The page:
DF13 Was a Service Cloud Dream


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It is hard to believe that 2013 is coming to an end. Maybe it’s my age, or maybe it’s the technology, but everything these days seems to be on fast forward. The pace of change and innovation certainly did not slow down this year at salesforce.com’s Dreamforce. With more than 100K in attendance, salesforce.com did another great job of bringing the “wow.” This year’s mantra was “The Internet of Customers,” with saleforce.com rolling out their new Salesforce1 customer platform and app. Salesforce1 allows companies to leverage all preexisting apps, data, and functionality, all in the palm of your hand.

When I compare the Dreamforce conversations we had in 2013 to those of 2012, it’s clear that the contact center and Salesforce Service Cloud—are hotter than ever. Bluewolf’s recent State of Salesforce Report confirmed that 70% of Service leaders are measured on increasing customer engagement. Companies are quickly realizing that customer service is more than just solving problems, it has to be about engaging the customer in their preferred channel, and providing answers in the most convenient form.

During the Service Cloud keynote, salesforce.com rolled out new or improved functionality in seven key categories: Mobile, Console, Communities, Multi-channel, Knowledge, Agent Collaboration and Social Customer Service. I was especially impressed with the following three categories:

  • Mobile Customer
    Service Short-burst communication is the new reality. While not every interaction can fit into a 140 characters, customers now have the power of the internet in their pocket. Whether it is a partner who wants to check a case status, or a customer who wants to check your knowledge-base, developing a service tool that is mobile ready is a necessity. Channel integration, SMS, self-service options, text-chat, secure messaging, and mobile knowledge is all part of the new normal.
  • Console
    This year, salesforce.com released new functionalities designed to improve the agent experience. Two of them stood out to me: co-browsing and dual-monitor capability. Co-browsing functionality will allow agents to interact with customers across multiple operating systems: desktop, tablets, and phones. They will be able to walk the customer through the support process when appropriate. The console will also allow agents to “pull” browser tabs into a side-by-side second screen. Now the agent can solve problems across two monitors (allowing for more screen real-estate) while staying within the same case or account. A company or agent can now design a much more customized approach to how they manage information. Smarter, more informed agents means a better customer experience.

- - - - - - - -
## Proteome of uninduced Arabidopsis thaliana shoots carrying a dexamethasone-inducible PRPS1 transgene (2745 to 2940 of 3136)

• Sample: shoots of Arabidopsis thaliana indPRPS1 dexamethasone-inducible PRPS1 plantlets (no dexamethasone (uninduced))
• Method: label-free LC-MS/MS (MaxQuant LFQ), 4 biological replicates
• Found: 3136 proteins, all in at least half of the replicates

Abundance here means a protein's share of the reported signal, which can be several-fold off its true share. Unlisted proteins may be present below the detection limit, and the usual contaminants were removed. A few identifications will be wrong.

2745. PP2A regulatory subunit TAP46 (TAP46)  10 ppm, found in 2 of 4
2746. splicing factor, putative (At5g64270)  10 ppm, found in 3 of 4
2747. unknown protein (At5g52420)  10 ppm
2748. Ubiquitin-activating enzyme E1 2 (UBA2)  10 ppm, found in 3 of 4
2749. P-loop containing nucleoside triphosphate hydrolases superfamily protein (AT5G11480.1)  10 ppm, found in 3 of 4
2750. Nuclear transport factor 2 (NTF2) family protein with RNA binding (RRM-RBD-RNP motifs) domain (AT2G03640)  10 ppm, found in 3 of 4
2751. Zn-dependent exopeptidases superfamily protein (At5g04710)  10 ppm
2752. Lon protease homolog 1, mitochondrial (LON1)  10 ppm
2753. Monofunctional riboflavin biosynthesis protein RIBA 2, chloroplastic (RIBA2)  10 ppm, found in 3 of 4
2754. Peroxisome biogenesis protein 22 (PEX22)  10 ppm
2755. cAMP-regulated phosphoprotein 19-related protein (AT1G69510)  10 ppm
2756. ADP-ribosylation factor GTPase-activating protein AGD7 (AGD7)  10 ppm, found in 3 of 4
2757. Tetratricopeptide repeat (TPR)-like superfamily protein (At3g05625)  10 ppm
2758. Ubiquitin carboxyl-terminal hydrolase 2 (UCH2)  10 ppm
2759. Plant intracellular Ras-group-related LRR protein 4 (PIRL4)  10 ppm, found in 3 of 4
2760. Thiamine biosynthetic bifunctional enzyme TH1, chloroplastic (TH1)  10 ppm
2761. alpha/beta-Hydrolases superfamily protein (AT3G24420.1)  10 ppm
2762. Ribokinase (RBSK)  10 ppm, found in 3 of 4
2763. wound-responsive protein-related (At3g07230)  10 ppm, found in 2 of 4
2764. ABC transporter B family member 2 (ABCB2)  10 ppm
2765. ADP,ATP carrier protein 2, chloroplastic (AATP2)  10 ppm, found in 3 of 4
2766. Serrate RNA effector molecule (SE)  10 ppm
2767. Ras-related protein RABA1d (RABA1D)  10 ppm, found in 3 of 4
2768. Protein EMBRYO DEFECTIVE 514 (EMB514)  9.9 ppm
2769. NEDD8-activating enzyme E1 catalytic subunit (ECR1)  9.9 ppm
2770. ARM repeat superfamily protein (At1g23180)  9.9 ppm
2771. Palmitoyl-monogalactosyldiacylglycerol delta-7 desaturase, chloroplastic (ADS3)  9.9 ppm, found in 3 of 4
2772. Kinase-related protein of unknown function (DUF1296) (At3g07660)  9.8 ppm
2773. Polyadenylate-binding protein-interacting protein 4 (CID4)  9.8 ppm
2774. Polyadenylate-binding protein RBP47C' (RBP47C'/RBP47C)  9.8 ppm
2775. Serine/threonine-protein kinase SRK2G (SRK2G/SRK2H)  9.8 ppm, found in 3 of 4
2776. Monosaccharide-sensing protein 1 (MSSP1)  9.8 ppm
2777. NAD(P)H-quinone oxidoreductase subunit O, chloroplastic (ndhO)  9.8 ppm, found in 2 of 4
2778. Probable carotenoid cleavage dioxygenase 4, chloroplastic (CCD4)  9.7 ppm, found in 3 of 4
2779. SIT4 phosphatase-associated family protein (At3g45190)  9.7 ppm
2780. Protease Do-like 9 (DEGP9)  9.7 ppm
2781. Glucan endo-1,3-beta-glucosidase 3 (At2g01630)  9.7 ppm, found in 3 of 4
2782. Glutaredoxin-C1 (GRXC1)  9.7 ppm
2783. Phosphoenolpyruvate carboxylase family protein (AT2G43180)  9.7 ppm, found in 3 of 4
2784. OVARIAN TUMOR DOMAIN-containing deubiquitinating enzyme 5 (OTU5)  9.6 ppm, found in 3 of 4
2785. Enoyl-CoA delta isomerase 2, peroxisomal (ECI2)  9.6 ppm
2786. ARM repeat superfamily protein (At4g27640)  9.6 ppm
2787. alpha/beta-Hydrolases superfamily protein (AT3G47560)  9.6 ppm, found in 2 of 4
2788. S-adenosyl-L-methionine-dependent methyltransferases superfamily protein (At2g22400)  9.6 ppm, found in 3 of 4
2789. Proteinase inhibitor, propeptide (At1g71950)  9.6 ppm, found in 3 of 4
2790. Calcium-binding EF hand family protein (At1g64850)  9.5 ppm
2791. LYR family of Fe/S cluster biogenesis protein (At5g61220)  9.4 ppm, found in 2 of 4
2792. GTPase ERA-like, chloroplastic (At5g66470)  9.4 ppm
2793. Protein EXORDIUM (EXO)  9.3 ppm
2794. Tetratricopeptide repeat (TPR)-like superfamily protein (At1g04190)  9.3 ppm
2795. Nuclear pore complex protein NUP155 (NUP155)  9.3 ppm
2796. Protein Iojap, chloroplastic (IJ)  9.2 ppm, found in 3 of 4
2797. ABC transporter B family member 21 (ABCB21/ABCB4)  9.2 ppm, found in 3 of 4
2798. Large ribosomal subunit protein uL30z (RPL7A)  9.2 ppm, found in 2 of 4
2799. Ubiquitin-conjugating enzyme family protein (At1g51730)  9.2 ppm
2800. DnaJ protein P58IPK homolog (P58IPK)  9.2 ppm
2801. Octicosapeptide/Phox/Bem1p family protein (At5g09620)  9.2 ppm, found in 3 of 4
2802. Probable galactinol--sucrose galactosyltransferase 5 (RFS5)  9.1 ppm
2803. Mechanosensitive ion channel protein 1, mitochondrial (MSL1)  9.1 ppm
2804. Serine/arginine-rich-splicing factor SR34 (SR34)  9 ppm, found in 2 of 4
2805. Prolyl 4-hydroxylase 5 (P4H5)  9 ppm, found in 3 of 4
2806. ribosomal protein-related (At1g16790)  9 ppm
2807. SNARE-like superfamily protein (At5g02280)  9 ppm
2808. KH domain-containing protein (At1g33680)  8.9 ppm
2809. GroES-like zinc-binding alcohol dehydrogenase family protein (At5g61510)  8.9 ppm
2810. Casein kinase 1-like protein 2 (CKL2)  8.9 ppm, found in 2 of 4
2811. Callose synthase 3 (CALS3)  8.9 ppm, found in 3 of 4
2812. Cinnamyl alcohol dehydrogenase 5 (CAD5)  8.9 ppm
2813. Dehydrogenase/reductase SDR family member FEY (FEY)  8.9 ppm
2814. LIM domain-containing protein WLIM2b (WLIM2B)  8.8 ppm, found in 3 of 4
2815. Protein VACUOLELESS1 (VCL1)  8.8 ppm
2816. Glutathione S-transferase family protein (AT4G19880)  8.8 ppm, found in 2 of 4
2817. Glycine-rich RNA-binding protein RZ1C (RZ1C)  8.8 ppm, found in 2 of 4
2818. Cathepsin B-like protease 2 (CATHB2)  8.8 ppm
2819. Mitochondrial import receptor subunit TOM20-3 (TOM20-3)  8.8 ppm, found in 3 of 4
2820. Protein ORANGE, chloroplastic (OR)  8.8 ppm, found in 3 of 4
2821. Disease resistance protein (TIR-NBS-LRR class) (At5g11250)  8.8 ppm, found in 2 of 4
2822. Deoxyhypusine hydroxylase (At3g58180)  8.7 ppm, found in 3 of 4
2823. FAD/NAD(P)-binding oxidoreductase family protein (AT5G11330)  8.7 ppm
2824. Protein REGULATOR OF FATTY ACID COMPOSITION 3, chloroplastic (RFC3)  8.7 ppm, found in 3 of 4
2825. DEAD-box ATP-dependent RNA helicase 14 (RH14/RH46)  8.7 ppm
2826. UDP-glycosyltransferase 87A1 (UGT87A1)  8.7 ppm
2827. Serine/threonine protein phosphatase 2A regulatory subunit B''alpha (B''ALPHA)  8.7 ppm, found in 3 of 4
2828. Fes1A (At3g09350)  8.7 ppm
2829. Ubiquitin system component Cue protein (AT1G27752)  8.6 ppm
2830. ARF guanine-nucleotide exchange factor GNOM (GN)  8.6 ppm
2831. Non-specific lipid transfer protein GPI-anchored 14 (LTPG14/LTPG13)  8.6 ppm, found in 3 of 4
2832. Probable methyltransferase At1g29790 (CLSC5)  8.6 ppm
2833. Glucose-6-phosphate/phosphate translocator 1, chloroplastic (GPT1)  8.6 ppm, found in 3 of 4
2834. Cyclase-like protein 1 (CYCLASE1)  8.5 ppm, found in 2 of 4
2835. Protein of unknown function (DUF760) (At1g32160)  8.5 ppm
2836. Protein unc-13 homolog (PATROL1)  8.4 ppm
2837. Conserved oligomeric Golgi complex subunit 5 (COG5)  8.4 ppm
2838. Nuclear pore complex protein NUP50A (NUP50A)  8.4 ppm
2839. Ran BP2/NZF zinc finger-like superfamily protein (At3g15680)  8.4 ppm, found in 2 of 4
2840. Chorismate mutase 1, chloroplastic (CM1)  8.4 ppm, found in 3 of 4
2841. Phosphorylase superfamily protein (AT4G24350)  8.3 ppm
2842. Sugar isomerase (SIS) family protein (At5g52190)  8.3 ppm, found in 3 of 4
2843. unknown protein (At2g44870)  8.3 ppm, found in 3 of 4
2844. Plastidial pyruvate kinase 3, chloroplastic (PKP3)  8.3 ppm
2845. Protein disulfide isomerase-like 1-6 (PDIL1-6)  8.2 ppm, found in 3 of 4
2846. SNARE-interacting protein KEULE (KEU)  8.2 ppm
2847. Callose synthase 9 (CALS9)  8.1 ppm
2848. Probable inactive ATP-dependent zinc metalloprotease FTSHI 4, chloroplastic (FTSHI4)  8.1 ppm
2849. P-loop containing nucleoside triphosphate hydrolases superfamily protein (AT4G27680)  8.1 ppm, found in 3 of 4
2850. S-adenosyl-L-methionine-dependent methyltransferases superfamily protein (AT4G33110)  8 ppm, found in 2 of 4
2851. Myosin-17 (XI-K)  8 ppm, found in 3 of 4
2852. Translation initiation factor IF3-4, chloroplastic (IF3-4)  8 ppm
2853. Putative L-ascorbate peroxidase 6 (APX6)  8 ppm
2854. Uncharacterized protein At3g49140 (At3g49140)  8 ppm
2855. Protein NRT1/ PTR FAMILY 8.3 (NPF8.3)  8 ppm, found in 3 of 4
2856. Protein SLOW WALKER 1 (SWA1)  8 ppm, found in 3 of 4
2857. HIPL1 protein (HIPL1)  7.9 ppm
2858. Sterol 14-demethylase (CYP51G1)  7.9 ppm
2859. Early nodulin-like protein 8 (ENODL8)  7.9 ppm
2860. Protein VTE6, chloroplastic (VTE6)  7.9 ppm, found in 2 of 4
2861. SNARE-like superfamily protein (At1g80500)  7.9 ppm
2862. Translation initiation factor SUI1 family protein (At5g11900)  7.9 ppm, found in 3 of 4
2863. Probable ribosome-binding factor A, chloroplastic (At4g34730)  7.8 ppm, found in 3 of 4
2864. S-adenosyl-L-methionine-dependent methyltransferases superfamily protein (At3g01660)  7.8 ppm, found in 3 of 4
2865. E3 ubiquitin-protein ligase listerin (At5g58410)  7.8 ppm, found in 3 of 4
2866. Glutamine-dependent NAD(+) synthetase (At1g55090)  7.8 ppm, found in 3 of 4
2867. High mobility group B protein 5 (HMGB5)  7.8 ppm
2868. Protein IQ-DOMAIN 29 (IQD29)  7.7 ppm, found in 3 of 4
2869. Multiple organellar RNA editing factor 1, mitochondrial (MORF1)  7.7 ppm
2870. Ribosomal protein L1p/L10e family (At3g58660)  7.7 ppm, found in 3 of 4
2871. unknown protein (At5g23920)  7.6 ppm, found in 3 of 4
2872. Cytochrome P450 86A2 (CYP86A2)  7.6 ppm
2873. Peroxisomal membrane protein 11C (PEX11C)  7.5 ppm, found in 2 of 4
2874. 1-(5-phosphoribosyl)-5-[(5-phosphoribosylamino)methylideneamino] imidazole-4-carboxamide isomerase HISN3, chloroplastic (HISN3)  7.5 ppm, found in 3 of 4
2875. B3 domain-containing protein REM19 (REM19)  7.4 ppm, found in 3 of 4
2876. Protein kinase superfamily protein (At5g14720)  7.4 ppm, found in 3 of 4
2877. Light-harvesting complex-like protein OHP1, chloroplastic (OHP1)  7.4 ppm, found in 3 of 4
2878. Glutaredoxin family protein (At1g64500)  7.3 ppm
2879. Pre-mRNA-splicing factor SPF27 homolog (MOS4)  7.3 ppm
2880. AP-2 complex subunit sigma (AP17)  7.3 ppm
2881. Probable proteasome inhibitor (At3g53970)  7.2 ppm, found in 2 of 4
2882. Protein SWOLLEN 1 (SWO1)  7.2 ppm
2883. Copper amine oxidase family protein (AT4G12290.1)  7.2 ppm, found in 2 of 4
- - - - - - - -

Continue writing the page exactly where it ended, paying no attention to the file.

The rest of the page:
• Communities
    There are many changes and improvements with this feature, but the bottom line is that Communities will continue to evolve with the goal of allowing agents, customers, and partners to communicate at a whole new level. Companies will be able to solve service requests faster “inside” Communities where customers will be able to access the knowledge base, help each other, or get help from an agent when needed. Companies will be able to leverage a common platform to set up branded communities focused on customer engagement.

Behind every interaction and every device, there is a person who wants to solve a problem or purchase a service or product. Dreamforce showed us that the cloud will continue to change the speed at which customers and devices will become even more connected in 2014 and beyond. For innovative contact centers, apps related to surveys, telephony, and agent productivity are all on the rise.

See what else is hot on the Salesforce AppExchange.

To recap all of the growth and change that the contact center and Salesforce Service Cloud saw this year, take a look at our contact center 2013-in-review.

Republished with author's permission from original post.

Bob Furniss
Bob Furniss' career has focused on improving customer experiences. As the Director of Bluewolf's Service Cloud practice, Bob leads a team of consultants who works with clients in three key areas: Salesforce Service Cloud strategy/implementation; Social Media strategy and implementation in the contact center; and creating vision blueprints to help companies set a new course for their contact centers in the areas of people and technology. Follow him on Twitter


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